More Than Just Pumpkin
The fall pumpkin craze is real but there is so much more out there to get excited about for the fall season. Things like apples, pear, carrots, winter squash varieties are all coming into or hitting their peak season during this time. On top of that you have things that are year round items that get a fleeting moment of glory in the fall like cinnamon, browned butter, pecans and so on. So let’s talk about how to add a little more fall to your plate outside of just the delicious pumpkin.
While you can grab an apple year round, they really hit perfection in the fall and most certainly have a moment with everything from baking them to using it in school lunchboxes. A medium apple is about 95 calories, 4 grams of fiber and 14% of your daily vitamin C recommendation. In a large 2011 study in Advanced Nutrition Journal, they found that eating an apple a day was linked to a 28% lower risk of type 2 diabetes, compared to not eating any apples. Even eating just a few apples per week had a similarly protective effect. With the current health recommendation of eating 2-3 servings of fruit per day, this is an easy way to start and is desk friendly! This perfect little fruit is great from breakfast to dessert and is truly versatile.
It can take you again from breakfast to dessert easily, livening up baked dishes and dinner and also adds a bit of warmth and spice to any dish. Your spice cabinet in general is something to lean into this fall seeing as there is no added sodium or sugar and really allows you to kick up the flavor profile quickly in a dish. There are a few great antioxidant properties that may give an edge to those looking to better control their blood sugar, but research still spans the board and there needs to be more, to make big health claims linking them to reduced risk or improved health.
From acorn to butternut to spaghetti, sweet winter squashes are a staple of fall. Our favorite way to cook them is in the microwave for quick use or roasted in the oven. They are ideal for baking and using in pasta dishes because their sweetness pairs perfectly with savory herbs and nutty cheeses. You can even purée baked squash for soup or use them in baked goods from breakfast to dessert. Squash provides numerous benefits like being a good source of vitamin C, healthy source of fiber, antioxidant and anti-inflammatory compounds, and much more.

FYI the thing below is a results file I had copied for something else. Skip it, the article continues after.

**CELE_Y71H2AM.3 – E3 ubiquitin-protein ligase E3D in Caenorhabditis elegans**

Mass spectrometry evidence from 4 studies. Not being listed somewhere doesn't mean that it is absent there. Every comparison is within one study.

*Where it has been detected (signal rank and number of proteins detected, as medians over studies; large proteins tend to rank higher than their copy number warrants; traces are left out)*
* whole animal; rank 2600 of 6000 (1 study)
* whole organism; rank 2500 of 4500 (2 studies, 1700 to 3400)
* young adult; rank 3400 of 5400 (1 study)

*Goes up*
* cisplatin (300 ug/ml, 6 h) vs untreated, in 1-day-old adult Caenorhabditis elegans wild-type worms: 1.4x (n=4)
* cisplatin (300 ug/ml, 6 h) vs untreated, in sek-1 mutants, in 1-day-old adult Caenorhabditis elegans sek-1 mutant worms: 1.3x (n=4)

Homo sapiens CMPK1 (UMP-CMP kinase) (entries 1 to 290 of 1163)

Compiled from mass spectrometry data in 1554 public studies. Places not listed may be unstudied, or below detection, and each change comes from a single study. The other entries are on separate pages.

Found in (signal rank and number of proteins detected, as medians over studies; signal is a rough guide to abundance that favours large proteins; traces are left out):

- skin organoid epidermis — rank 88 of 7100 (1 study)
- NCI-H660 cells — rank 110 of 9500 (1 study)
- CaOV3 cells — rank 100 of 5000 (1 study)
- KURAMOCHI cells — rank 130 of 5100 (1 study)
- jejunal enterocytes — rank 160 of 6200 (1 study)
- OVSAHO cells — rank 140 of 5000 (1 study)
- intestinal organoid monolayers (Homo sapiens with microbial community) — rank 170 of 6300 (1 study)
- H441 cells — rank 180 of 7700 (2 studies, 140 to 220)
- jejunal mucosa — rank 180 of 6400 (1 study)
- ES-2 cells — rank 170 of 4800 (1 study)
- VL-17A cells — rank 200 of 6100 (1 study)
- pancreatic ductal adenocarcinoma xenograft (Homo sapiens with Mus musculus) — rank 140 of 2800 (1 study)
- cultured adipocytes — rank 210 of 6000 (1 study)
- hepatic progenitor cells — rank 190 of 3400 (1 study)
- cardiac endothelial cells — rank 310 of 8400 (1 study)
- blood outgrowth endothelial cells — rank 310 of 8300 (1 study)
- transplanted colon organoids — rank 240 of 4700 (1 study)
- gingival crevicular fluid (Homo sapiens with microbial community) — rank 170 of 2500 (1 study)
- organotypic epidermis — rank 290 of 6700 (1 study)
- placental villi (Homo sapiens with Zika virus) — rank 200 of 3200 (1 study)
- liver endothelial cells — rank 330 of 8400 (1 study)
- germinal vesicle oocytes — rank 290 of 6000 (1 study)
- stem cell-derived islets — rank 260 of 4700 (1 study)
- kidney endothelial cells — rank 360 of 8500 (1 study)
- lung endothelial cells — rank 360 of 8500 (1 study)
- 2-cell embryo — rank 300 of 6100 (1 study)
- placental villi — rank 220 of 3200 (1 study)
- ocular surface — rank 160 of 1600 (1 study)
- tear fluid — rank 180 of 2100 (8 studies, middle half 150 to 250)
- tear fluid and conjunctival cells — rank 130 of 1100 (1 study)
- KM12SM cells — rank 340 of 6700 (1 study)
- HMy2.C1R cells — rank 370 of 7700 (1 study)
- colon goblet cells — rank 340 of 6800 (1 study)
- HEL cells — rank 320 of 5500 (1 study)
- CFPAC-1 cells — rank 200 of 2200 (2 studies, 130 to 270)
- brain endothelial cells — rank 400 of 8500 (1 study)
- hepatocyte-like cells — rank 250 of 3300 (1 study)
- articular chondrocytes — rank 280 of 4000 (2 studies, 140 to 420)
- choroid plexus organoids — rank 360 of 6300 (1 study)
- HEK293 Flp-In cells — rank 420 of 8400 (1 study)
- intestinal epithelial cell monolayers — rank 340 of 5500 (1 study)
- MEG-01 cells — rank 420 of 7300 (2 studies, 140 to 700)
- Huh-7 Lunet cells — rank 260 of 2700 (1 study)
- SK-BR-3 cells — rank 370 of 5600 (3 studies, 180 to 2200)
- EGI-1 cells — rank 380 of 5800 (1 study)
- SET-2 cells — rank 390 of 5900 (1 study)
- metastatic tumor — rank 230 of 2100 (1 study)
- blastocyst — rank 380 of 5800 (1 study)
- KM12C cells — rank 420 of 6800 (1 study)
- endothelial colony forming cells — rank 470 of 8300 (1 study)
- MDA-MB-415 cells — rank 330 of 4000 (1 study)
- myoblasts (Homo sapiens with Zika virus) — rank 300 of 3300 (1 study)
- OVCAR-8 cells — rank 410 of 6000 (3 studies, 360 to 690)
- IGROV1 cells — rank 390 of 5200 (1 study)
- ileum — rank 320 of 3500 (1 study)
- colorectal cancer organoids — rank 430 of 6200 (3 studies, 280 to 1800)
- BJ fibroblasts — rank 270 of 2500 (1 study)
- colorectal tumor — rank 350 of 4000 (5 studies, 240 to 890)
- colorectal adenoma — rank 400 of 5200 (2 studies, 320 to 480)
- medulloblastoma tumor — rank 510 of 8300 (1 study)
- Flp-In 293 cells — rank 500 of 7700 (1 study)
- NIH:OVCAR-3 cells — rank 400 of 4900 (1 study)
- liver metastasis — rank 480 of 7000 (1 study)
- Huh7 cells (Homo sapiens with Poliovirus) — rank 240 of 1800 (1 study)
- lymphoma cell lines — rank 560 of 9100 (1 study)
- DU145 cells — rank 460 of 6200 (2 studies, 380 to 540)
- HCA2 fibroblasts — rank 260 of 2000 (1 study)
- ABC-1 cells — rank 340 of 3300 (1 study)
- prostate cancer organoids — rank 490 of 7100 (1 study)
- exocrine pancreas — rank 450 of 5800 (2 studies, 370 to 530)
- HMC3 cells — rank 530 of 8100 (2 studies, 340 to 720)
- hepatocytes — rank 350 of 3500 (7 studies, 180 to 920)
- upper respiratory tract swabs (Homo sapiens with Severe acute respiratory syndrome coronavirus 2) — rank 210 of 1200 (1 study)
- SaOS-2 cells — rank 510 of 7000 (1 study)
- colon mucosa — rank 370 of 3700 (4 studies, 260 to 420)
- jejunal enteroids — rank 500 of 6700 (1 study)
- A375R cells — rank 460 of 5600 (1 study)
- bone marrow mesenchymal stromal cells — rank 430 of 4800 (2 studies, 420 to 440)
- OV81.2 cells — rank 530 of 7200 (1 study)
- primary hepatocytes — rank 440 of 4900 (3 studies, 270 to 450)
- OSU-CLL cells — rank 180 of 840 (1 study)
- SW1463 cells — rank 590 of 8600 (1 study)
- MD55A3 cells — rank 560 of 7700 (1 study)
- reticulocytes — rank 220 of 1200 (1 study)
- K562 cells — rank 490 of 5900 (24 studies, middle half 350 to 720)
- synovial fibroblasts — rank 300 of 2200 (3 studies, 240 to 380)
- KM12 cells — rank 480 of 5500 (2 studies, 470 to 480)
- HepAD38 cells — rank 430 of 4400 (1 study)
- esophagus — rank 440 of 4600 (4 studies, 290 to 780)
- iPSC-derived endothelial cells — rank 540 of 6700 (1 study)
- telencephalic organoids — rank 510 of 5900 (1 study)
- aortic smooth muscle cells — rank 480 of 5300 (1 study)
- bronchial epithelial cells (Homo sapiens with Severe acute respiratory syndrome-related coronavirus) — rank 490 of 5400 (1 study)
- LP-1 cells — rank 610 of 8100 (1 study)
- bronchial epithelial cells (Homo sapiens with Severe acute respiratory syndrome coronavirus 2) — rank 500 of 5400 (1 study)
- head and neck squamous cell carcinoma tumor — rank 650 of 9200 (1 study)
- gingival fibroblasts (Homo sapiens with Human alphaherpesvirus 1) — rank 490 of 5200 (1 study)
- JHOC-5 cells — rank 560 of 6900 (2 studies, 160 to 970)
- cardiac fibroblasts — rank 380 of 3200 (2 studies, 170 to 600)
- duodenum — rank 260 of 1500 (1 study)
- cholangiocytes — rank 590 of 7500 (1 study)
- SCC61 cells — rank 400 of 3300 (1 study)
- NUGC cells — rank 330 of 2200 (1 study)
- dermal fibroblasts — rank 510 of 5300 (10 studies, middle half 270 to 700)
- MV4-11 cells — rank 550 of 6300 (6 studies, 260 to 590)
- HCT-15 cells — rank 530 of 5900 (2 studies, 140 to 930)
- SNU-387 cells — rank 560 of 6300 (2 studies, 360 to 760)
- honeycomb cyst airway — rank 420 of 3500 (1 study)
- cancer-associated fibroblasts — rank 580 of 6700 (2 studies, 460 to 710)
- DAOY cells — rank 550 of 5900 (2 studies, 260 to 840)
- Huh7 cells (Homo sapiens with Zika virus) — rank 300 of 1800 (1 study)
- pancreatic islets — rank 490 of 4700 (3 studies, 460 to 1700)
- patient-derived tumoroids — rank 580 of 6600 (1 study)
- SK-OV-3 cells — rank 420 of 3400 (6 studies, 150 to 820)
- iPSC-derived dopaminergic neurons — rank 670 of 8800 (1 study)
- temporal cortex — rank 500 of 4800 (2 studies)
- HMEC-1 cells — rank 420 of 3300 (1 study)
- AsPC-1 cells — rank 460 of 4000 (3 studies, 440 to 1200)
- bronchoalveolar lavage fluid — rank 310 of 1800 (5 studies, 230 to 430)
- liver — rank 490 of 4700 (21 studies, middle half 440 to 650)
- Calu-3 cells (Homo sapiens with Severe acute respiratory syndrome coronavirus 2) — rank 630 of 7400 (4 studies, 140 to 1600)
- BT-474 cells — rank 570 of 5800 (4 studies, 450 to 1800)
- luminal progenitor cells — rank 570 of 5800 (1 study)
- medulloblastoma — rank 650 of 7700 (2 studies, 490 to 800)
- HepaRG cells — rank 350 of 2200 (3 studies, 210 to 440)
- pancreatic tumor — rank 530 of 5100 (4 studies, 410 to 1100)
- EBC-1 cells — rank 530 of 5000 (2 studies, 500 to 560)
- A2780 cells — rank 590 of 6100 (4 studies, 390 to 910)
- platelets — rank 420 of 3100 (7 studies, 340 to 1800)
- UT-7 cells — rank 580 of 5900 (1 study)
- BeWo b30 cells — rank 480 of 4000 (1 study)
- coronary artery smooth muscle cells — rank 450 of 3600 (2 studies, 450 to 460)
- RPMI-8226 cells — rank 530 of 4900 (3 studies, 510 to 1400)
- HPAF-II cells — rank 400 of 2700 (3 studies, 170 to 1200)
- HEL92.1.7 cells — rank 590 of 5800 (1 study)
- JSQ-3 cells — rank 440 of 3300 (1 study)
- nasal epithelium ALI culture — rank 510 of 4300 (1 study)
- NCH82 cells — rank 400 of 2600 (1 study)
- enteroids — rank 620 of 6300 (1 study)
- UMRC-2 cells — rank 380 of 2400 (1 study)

Brown butter is a classic French technique in which butter is cooked long enough to turn the milk and salt particles brown while also removing the water from the butter. The result is a nutty and complex sauce that can add deep nutty flavor to sweet or savory dishes. While it does take roughly 5-10 minutes to achieve those bits of flavor, they are worth it. For example we love using this technique in baking cookies to pour a little bit over broccoli with a fresh squeeze of lemon. While butter still contains delicious calories, make sure to use this one in moderation!
Figs have two seasons: a short summer and one that starts at the end of summer and goes through fall. They are great for munching on raw or stuffing them with a soft cheese. They also make for an excellent presentation (and picture) on a holiday charcuterie spread if you are looking to up your game. Fresh figs are low in calories (about 30 per piece) and contain quite a variety of nutrients.
Maple products and maple syrup can be found on the shelves year round but when it comes to fall there is a surge in purchases. And rightfully so! It has a rich and nutty sweetness and enhances the beautiful fall flavors with very little added product. When you purchase your next bottle, make sure the only thing on the ingredients list is 100% maple syrup. That way you know you are getting a high quality product and the true benefits. It pairs perfectly with the seasonal flavors from baked desserts to roasted veggies. Our pro tip here is to try roasting your next batch of baby carrots with a little bit of maple syrup and thyme.